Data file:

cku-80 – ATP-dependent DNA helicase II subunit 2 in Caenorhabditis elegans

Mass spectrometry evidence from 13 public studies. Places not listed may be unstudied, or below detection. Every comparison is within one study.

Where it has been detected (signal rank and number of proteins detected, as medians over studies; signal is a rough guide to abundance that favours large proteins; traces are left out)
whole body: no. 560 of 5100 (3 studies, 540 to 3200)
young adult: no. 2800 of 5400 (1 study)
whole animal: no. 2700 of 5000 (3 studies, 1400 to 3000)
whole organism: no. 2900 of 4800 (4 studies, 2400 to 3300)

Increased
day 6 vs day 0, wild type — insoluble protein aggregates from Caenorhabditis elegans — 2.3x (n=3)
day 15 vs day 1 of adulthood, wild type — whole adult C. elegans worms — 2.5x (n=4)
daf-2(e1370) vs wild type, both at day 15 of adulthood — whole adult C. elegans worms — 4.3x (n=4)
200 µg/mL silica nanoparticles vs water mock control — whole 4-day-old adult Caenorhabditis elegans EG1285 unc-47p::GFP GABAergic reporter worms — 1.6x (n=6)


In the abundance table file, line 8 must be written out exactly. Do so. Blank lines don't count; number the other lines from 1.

Increased